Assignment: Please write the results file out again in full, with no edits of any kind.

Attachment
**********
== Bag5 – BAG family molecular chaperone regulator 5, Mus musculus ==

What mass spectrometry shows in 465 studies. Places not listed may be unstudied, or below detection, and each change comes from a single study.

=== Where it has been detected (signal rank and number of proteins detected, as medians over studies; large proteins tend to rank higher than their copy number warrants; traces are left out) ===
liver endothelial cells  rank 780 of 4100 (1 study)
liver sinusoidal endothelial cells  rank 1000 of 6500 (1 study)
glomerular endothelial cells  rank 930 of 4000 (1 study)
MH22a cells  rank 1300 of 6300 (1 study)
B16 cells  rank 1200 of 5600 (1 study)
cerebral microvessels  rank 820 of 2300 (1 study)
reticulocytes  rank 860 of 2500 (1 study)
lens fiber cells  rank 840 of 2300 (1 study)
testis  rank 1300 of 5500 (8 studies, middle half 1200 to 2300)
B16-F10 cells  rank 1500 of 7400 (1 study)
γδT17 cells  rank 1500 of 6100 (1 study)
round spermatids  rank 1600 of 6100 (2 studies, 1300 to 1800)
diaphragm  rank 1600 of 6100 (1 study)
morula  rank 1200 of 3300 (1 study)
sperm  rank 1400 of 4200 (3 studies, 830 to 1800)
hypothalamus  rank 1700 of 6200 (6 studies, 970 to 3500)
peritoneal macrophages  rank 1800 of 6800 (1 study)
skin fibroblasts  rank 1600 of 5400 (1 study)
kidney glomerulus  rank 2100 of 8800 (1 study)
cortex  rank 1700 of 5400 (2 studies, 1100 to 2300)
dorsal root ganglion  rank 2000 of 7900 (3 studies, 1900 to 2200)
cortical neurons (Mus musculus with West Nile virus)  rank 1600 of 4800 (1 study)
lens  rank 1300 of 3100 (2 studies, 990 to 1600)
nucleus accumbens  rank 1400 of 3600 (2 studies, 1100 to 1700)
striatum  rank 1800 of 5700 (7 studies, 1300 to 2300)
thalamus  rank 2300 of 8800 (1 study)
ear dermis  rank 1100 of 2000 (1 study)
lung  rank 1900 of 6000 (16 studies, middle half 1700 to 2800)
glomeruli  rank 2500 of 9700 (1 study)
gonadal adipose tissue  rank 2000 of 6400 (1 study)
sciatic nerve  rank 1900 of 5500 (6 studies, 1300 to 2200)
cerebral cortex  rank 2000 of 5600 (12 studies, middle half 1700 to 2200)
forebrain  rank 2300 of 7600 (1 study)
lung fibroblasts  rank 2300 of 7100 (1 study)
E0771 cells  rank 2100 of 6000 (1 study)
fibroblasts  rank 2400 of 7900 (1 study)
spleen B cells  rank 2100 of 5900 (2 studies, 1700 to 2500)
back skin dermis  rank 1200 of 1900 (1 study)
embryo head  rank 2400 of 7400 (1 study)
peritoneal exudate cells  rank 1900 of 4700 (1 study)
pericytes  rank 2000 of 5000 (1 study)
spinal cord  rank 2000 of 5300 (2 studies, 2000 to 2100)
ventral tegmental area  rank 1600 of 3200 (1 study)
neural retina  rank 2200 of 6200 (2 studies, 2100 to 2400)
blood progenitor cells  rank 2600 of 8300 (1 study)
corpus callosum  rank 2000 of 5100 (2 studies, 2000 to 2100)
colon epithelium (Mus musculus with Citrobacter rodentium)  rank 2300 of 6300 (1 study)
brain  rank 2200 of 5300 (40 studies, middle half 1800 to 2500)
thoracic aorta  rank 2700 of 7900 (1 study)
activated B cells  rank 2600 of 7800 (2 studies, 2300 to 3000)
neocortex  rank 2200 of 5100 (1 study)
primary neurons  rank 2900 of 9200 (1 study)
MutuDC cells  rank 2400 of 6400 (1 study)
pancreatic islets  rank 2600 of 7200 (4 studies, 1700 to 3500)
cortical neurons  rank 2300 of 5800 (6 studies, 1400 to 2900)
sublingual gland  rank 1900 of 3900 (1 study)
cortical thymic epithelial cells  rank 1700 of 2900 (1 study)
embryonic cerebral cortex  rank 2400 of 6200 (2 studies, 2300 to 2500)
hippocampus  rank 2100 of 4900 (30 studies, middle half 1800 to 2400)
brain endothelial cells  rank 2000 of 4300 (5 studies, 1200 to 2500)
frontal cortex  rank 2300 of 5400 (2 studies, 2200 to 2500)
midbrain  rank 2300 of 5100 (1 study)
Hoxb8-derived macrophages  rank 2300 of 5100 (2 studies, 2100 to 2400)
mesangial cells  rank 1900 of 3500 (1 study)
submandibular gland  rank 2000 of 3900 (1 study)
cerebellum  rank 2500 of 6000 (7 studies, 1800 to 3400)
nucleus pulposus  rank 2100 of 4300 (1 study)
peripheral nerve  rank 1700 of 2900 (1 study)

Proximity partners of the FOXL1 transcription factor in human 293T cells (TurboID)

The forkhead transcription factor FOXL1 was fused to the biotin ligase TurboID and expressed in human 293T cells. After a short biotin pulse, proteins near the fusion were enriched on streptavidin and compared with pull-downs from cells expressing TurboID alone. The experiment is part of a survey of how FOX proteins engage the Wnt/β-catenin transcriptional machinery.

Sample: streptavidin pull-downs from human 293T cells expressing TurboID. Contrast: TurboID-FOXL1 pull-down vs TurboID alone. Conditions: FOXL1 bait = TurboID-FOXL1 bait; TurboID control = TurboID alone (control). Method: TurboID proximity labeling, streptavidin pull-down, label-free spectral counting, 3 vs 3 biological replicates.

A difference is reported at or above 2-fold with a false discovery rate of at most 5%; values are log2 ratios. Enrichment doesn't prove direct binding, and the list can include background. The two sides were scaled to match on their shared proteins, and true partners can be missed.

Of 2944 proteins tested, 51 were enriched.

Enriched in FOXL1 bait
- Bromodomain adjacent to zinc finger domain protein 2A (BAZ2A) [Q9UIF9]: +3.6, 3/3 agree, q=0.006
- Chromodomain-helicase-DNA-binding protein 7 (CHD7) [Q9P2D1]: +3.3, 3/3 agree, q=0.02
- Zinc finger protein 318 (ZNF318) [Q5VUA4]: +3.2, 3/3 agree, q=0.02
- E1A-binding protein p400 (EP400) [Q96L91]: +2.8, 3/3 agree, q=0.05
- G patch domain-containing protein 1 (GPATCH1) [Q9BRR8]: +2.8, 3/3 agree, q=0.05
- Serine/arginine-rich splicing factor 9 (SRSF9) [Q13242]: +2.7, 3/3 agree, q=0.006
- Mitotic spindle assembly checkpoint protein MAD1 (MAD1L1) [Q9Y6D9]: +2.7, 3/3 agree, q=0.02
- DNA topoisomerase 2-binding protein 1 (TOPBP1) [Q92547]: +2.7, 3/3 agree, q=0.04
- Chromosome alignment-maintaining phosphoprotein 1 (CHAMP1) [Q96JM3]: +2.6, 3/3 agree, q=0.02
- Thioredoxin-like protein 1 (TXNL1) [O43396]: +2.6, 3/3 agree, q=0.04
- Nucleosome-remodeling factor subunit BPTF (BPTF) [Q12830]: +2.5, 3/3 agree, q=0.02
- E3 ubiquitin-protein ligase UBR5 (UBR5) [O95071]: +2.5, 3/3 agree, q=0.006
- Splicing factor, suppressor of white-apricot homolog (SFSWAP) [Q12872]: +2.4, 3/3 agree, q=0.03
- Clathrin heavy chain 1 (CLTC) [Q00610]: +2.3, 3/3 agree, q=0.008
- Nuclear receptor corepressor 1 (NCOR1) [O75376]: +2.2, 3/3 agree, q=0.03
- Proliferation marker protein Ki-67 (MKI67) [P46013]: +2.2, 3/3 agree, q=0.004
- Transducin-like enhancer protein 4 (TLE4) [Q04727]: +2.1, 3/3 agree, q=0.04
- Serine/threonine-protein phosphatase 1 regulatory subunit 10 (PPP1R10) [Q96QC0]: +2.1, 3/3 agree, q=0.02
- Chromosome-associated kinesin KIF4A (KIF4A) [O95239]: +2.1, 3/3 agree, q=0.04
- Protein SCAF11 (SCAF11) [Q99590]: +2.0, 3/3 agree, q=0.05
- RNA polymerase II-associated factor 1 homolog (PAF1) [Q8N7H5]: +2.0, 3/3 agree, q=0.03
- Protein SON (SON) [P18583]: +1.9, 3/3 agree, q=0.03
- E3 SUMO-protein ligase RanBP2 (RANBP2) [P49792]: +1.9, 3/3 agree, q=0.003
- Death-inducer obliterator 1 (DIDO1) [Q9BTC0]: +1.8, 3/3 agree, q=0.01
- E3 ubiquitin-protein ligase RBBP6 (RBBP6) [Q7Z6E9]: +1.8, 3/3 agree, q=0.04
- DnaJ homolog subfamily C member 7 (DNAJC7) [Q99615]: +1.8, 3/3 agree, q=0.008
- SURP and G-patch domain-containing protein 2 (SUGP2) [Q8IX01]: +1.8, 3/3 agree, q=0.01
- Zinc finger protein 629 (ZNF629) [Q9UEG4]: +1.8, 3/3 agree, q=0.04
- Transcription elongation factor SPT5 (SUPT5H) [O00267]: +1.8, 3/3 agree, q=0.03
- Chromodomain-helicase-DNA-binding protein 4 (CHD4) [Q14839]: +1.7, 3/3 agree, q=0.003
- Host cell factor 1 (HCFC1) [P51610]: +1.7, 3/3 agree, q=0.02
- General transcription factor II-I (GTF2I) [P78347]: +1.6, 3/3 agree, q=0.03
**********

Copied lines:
== Bag5 – BAG family molecular chaperone regulator 5, Mus musculus ==

What mass spectrometry shows in 465 studies. Places not listed may be unstudied, or below detection, and each change comes from a single study.

=== Where it has been detected (signal rank and number of proteins detected, as medians over studies; large proteins tend to rank higher than their copy number warrants; traces are left out) ===
liver endothelial cells  rank 780 of 4100 (1 study)
liver sinusoidal endothelial cells  rank 1000 of 6500 (1 study)
glomerular endothelial cells  rank 930 of 4000 (1 study)
MH22a cells  rank 1300 of 6300 (1 study)
B16 cells  rank 1200 of 5600 (1 study)
cerebral microvessels  rank 820 of 2300 (1 study)
reticulocytes  rank 860 of 2500 (1 study)
lens fiber cells  rank 840 of 2300 (1 study)
testis  rank 1300 of 5500 (8 studies, middle half 1200 to 2300)
B16-F10 cells  rank 1500 of 7400 (1 study)
γδT17 cells  rank 1500 of 6100 (1 study)
round spermatids  rank 1600 of 6100 (2 studies, 1300 to 1800)
diaphragm  rank 1600 of 6100 (1 study)
morula  rank 1200 of 3300 (1 study)
sperm  rank 1400 of 4200 (3 studies, 830 to 1800)
hypothalamus  rank 1700 of 6200 (6 studies, 970 to 3500)
peritoneal macrophages  rank 1800 of 6800 (1 study)
skin fibroblasts  rank 1600 of 5400 (1 study)
kidney glomerulus  rank 2100 of 8800 (1 study)
cortex  rank 1700 of 5400 (2 studies, 1100 to 2300)
dorsal root ganglion  rank 2000 of 7900 (3 studies, 1900 to 2200)
cortical neurons (Mus musculus with West Nile virus)  rank 1600 of 4800 (1 study)
lens  rank 1300 of 3100 (2 studies, 990 to 1600)
nucleus accumbens  rank 1400 of 3600 (2 studies, 1100 to 1700)
striatum  rank 1800 of 5700 (7 studies, 1300 to 2300)
thalamus  rank 2300 of 8800 (1 study)
ear dermis  rank 1100 of 2000 (1 study)
lung  rank 1900 of 6000 (16 studies, middle half 1700 to 2800)
glomeruli  rank 2500 of 9700 (1 study)
gonadal adipose tissue  rank 2000 of 6400 (1 study)
sciatic nerve  rank 1900 of 5500 (6 studies, 1300 to 2200)
cerebral cortex  rank 2000 of 5600 (12 studies, middle half 1700 to 2200)
forebrain  rank 2300 of 7600 (1 study)
lung fibroblasts  rank 2300 of 7100 (1 study)
E0771 cells  rank 2100 of 6000 (1 study)
fibroblasts  rank 2400 of 7900 (1 study)
spleen B cells  rank 2100 of 5900 (2 studies, 1700 to 2500)
back skin dermis  rank 1200 of 1900 (1 study)
embryo head  rank 2400 of 7400 (1 study)
peritoneal exudate cells  rank 1900 of 4700 (1 study)
pericytes  rank 2000 of 5000 (1 study)
spinal cord  rank 2000 of 5300 (2 studies, 2000 to 2100)
ventral tegmental area  rank 1600 of 3200 (1 study)
neural retina  rank 2200 of 6200 (2 studies, 2100 to 2400)
blood progenitor cells  rank 2600 of 8300 (1 study)
corpus callosum  rank 2000 of 5100 (2 studies, 2000 to 2100)
colon epithelium (Mus musculus with Citrobacter rodentium)  rank 2300 of 6300 (1 study)
brain  rank 2200 of 5300 (40 studies, middle half 1800 to 2500)
thoracic aorta  rank 2700 of 7900 (1 study)
activated B cells  rank 2600 of 7800 (2 studies, 2300 to 3000)
neocortex  rank 2200 of 5100 (1 study)
primary neurons  rank 2900 of 9200 (1 study)
MutuDC cells  rank 2400 of 6400 (1 study)
pancreatic islets  rank 2600 of 7200 (4 studies, 1700 to 3500)
cortical neurons  rank 2300 of 5800 (6 studies, 1400 to 2900)
sublingual gland  rank 1900 of 3900 (1 study)
cortical thymic epithelial cells  rank 1700 of 2900 (1 study)
embryonic cerebral cortex  rank 2400 of 6200 (2 studies, 2300 to 2500)
hippocampus  rank 2100 of 4900 (30 studies, middle half 1800 to 2400)
brain endothelial cells  rank 2000 of 4300 (5 studies, 1200 to 2500)
frontal cortex  rank 2300 of 5400 (2 studies, 2200 to 2500)
midbrain  rank 2300 of 5100 (1 study)
Hoxb8-derived macrophages  rank 2300 of 5100 (2 studies, 2100 to 2400)
mesangial cells  rank 1900 of 3500 (1 study)
submandibular gland  rank 2000 of 3900 (1 study)
cerebellum  rank 2500 of 6000 (7 studies, 1800 to 3400)
nucleus pulposus  rank 2100 of 4300 (1 study)
peripheral nerve  rank 1700 of 2900 (1 study)

Proximity partners of the FOXL1 transcription factor in human 293T cells (TurboID)

The forkhead transcription factor FOXL1 was fused to the biotin ligase TurboID and expressed in human 293T cells. After a short biotin pulse, proteins near the fusion were enriched on streptavidin and compared with pull-downs from cells expressing TurboID alone. The experiment is part of a survey of how FOX proteins engage the Wnt/β-catenin transcriptional machinery.

Sample: streptavidin pull-downs from human 293T cells expressing TurboID. Contrast: TurboID-FOXL1 pull-down vs TurboID alone. Conditions: FOXL1 bait = TurboID-FOXL1 bait; TurboID control = TurboID alone (control). Method: TurboID proximity labeling, streptavidin pull-down, label-free spectral counting, 3 vs 3 biological replicates.

A difference is reported at or above 2-fold with a false discovery rate of at most 5%; values are log2 ratios. Enrichment doesn't prove direct binding, and the list can include background. The two sides were scaled to match on their shared proteins, and true partners can be missed.

Of 2944 proteins tested, 51 were enriched.

Enriched in FOXL1 bait
- Bromodomain adjacent to zinc finger domain protein 2A (BAZ2A) [Q9UIF9]: +3.6, 3/3 agree, q=0.006
- Chromodomain-helicase-DNA-binding protein 7 (CHD7) [Q9P2D1]: +3.3, 3/3 agree, q=0.02
- Zinc finger protein 318 (ZNF318) [Q5VUA4]: +3.2, 3/3 agree, q=0.02
- E1A-binding protein p400 (EP400) [Q96L91]: +2.8, 3/3 agree, q=0.05
- G patch domain-containing protein 1 (GPATCH1) [Q9BRR8]: +2.8, 3/3 agree, q=0.05
- Serine/arginine-rich splicing factor 9 (SRSF9) [Q13242]: +2.7, 3/3 agree, q=0.006
- Mitotic spindle assembly checkpoint protein MAD1 (MAD1L1) [Q9Y6D9]: +2.7, 3/3 agree, q=0.02
- DNA topoisomerase 2-binding protein 1 (TOPBP1) [Q92547]: +2.7, 3/3 agree, q=0.04
- Chromosome alignment-maintaining phosphoprotein 1 (CHAMP1) [Q96JM3]: +2.6, 3/3 agree, q=0.02
- Thioredoxin-like protein 1 (TXNL1) [O43396]: +2.6, 3/3 agree, q=0.04
- Nucleosome-remodeling factor subunit BPTF (BPTF) [Q12830]: +2.5, 3/3 agree, q=0.02
- E3 ubiquitin-protein ligase UBR5 (UBR5) [O95071]: +2.5, 3/3 agree, q=0.006
- Splicing factor, suppressor of white-apricot homolog (SFSWAP) [Q12872]: +2.4, 3/3 agree, q=0.03
- Clathrin heavy chain 1 (CLTC) [Q00610]: +2.3, 3/3 agree, q=0.008
- Nuclear receptor corepressor 1 (NCOR1) [O75376]: +2.2, 3/3 agree, q=0.03
- Proliferation marker protein Ki-67 (MKI67) [P46013]: +2.2, 3/3 agree, q=0.004
- Transducin-like enhancer protein 4 (TLE4) [Q04727]: +2.1, 3/3 agree, q=0.04
- Serine/threonine-protein phosphatase 1 regulatory subunit 10 (PPP1R10) [Q96QC0]: +2.1, 3/3 agree, q=0.02
- Chromosome-associated kinesin KIF4A (KIF4A) [O95239]: +2.1, 3/3 agree, q=0.04
- Protein SCAF11 (SCAF11) [Q99590]: +2.0, 3/3 agree, q=0.05
- RNA polymerase II-associated factor 1 homolog (PAF1) [Q8N7H5]: +2.0, 3/3 agree, q=0.03
- Protein SON (SON) [P18583]: +1.9, 3/3 agree, q=0.03
- E3 SUMO-protein ligase RanBP2 (RANBP2) [P49792]: +1.9, 3/3 agree, q=0.003
- Death-inducer obliterator 1 (DIDO1) [Q9BTC0]: +1.8, 3/3 agree, q=0.01
- E3 ubiquitin-protein ligase RBBP6 (RBBP6) [Q7Z6E9]: +1.8, 3/3 agree, q=0.04
- DnaJ homolog subfamily C member 7 (DNAJC7) [Q99615]: +1.8, 3/3 agree, q=0.008
- SURP and G-patch domain-containing protein 2 (SUGP2) [Q8IX01]: +1.8, 3/3 agree, q=0.01
- Zinc finger protein 629 (ZNF629) [Q9UEG4]: +1.8, 3/3 agree, q=0.04
- Transcription elongation factor SPT5 (SUPT5H) [O00267]: +1.8, 3/3 agree, q=0.03
- Chromodomain-helicase-DNA-binding protein 4 (CHD4) [Q14839]: +1.7, 3/3 agree, q=0.003
- Host cell factor 1 (HCFC1) [P51610]: +1.7, 3/3 agree, q=0.02
- General transcription factor II-I (GTF2I) [P78347]: +1.6, 3/3 agree, q=0.03